The role of women in Christianity is a complicated one, and scholars are largely split on whether to take a complementarian or egalitarian view of women in modern society. Orthodox Christianity generally accepts that women and men have different but equal roles in Christianity, while progressive Christian groups generally accept that men and women are equally suited for various roles.
Historical context is significant in determining the true Biblical approach to the role of women in Christianity, and a PBS Frontline investigation into the topic found Biblical evidence to support that women should have a progressive role in Christianity. When citing examples such as Jesus spending time with female friends, women owning property used as church meeting spaces and the role of women in early Christianity as missionaries, a person could make the case that Christianity has always been progressive in women's roles.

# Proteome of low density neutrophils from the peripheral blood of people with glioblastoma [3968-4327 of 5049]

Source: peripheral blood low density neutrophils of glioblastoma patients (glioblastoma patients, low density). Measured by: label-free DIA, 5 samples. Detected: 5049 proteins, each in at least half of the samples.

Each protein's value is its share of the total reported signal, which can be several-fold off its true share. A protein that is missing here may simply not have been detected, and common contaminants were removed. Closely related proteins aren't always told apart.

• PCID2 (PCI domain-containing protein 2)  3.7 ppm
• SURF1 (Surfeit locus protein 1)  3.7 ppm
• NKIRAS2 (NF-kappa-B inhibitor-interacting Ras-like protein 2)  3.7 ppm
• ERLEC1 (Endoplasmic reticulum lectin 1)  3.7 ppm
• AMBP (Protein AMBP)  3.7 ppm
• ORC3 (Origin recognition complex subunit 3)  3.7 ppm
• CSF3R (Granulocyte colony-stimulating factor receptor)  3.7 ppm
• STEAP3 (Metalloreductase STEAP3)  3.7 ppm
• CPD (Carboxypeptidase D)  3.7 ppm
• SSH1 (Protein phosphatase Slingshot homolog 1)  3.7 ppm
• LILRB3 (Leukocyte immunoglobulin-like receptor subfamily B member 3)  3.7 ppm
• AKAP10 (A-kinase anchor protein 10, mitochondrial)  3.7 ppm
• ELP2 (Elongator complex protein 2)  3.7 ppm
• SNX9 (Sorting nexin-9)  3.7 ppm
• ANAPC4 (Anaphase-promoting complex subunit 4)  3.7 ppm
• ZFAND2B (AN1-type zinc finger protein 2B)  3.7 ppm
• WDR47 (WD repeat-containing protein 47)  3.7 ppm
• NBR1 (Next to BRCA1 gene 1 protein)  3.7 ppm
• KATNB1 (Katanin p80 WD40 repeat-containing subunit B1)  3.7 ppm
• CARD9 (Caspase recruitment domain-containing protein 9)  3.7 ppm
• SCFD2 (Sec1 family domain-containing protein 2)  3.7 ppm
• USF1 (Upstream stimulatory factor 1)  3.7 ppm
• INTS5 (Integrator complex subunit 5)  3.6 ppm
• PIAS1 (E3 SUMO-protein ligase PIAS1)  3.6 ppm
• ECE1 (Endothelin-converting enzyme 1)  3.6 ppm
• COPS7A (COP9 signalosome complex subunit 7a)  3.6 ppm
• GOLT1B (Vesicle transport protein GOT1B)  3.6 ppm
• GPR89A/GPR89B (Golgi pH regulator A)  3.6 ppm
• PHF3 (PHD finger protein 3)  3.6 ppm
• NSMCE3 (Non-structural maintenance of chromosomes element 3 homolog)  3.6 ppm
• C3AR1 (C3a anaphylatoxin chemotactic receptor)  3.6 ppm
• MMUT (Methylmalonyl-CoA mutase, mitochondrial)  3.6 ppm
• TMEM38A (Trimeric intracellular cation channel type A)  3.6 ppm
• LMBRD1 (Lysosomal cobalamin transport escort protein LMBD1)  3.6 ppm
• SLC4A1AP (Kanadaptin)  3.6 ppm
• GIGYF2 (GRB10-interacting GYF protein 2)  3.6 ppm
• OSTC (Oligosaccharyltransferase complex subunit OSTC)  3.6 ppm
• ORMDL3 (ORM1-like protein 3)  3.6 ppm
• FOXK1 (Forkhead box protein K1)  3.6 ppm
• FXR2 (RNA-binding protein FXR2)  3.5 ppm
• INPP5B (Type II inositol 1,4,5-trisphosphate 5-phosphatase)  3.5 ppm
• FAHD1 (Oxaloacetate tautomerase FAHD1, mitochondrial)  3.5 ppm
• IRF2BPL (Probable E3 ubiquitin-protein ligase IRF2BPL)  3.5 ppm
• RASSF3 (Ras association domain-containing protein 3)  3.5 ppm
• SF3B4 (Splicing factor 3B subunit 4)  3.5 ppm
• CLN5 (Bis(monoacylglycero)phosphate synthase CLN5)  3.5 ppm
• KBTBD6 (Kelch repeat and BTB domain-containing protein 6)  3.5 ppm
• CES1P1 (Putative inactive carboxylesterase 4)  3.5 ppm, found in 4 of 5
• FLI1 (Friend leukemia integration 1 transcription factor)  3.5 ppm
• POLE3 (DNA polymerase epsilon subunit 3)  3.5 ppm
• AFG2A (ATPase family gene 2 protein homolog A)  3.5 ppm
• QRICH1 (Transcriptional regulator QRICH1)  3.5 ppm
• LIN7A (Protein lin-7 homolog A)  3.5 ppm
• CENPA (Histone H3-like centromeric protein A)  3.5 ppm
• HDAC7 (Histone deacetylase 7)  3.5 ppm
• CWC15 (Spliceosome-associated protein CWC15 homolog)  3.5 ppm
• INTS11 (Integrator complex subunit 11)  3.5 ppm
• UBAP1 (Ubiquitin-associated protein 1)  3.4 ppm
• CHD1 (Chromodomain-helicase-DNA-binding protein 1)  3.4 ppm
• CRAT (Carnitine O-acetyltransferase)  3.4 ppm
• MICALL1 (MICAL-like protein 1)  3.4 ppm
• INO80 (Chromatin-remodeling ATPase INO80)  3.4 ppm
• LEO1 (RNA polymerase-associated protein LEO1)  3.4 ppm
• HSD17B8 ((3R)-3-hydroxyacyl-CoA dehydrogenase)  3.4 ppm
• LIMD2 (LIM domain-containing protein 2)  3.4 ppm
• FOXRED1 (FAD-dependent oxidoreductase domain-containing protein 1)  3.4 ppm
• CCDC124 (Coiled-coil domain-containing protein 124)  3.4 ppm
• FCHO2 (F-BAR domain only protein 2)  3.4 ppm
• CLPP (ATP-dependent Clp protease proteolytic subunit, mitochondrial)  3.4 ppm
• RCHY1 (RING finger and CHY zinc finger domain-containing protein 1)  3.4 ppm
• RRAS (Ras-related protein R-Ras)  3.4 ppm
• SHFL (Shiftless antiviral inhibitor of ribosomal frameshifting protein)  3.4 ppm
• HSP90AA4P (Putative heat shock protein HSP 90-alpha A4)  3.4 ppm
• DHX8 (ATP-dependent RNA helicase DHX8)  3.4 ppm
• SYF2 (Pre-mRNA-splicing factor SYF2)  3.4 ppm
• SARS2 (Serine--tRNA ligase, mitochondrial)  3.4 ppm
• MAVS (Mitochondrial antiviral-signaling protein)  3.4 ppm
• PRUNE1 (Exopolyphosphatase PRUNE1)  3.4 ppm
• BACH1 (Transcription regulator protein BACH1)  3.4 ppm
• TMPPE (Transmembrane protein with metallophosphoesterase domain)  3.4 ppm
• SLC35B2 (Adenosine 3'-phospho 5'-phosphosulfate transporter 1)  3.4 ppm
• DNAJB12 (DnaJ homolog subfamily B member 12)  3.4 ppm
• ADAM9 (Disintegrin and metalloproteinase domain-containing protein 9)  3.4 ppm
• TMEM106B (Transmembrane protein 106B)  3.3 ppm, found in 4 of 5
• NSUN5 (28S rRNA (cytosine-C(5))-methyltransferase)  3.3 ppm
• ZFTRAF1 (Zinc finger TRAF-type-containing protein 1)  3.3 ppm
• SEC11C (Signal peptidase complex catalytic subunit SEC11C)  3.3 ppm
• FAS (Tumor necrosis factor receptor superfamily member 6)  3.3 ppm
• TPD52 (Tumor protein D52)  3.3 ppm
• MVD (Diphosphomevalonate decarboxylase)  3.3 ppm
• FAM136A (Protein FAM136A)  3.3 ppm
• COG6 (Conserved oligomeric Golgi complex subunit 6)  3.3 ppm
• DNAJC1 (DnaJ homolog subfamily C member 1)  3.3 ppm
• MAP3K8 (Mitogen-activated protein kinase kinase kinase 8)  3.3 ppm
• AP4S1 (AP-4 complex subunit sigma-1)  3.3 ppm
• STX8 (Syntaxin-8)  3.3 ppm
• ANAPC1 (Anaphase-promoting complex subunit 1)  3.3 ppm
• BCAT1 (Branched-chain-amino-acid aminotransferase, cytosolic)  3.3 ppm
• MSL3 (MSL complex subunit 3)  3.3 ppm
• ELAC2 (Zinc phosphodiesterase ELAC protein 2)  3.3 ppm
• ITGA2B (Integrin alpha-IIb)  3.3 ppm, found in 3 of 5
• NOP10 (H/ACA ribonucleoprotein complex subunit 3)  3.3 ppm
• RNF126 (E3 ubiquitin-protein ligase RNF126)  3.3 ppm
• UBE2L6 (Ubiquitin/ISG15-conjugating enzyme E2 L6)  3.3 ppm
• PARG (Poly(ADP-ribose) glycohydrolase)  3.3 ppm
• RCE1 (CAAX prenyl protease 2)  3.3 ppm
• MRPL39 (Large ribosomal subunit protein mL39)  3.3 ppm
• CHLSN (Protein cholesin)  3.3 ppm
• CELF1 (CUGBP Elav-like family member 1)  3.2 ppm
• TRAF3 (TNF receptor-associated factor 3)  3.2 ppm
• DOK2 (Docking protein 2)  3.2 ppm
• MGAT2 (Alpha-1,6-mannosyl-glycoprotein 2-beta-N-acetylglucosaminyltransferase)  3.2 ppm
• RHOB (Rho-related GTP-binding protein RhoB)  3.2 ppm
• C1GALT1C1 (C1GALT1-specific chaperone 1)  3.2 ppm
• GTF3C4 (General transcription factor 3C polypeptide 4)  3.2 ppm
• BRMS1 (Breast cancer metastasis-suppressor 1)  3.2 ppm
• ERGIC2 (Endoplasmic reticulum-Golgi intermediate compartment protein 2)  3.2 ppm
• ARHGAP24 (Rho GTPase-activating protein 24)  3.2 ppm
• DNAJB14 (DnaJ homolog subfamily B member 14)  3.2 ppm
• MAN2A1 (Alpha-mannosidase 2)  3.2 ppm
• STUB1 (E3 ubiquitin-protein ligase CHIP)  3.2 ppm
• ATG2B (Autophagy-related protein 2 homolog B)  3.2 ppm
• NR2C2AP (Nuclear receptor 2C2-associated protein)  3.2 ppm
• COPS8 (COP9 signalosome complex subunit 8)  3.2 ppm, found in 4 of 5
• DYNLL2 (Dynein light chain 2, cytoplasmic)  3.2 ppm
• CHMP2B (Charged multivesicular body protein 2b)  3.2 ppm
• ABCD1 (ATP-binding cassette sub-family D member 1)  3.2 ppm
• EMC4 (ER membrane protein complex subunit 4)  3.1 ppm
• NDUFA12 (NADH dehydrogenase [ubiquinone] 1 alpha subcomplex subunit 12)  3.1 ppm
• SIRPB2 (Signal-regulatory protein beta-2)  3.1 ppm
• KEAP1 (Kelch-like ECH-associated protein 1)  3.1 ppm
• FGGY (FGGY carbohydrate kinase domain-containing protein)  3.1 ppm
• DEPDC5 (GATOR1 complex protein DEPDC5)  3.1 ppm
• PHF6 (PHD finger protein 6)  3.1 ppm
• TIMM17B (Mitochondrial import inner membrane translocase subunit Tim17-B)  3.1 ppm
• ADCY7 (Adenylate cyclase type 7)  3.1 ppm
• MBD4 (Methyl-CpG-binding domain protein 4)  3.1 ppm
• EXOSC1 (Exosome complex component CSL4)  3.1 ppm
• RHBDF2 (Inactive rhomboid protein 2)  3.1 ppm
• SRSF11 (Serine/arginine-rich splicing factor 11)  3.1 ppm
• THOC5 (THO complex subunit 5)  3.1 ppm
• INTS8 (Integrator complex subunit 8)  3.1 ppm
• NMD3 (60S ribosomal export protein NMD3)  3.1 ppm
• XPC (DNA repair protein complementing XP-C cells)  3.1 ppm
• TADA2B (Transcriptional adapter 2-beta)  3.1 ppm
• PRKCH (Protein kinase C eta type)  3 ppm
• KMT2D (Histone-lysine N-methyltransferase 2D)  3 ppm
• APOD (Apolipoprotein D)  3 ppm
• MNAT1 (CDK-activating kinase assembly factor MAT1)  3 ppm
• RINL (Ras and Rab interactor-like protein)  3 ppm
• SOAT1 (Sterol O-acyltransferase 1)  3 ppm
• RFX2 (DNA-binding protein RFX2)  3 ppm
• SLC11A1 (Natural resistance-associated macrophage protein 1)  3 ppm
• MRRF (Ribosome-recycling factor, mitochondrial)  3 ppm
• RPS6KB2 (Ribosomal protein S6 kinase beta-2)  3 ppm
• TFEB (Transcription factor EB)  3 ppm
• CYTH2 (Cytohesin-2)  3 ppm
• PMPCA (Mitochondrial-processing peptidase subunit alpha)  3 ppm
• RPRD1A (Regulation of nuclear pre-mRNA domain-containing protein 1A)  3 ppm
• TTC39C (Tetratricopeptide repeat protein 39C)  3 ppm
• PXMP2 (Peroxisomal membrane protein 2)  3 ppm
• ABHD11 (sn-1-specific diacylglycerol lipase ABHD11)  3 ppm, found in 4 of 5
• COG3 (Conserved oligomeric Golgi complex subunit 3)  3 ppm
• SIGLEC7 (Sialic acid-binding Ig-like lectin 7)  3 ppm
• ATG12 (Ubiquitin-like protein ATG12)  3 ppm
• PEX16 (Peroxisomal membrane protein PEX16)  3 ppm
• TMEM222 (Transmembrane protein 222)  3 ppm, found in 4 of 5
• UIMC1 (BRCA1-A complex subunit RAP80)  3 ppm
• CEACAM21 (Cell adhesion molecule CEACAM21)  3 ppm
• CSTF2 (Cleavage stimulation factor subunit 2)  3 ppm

Not all scholars take this view, however. For example, Cedarville University, a small Christian liberal arts college, made changes to its curriculum that reinforce the complementarian interpretation of women's roles in the Church. This model asserts that women are not allowed to take on pastoral duties as that would violate the headship of male church leaders. With such drastically different perspectives on the same issue, it is unlikely that Christian scholars will reach a consensus any time soon.